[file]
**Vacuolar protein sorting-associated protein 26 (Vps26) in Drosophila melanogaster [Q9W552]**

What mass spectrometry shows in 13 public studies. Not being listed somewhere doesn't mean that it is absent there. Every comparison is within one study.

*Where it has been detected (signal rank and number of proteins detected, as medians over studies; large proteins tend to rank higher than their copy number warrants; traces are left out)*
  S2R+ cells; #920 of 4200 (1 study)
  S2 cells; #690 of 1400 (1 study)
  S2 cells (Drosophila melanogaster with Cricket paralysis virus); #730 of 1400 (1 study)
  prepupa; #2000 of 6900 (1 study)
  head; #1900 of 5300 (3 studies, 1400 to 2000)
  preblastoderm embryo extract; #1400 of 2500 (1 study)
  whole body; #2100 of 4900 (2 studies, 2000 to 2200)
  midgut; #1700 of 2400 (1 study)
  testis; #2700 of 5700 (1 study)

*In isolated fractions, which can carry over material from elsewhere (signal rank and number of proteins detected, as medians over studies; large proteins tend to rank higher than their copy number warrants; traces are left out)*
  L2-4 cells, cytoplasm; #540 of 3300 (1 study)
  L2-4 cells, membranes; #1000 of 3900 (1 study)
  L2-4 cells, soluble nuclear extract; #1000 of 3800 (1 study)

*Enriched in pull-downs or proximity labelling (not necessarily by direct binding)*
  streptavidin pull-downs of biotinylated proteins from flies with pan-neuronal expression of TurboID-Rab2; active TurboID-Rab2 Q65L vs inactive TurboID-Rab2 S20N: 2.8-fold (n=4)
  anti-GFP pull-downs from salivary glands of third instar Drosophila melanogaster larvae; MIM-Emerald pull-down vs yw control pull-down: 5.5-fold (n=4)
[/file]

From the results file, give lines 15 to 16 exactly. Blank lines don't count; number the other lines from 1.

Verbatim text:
  L2-4 cells, membranes; #1000 of 3900 (1 study)
  L2-4 cells, soluble nuclear extract; #1000 of 3800 (1 study)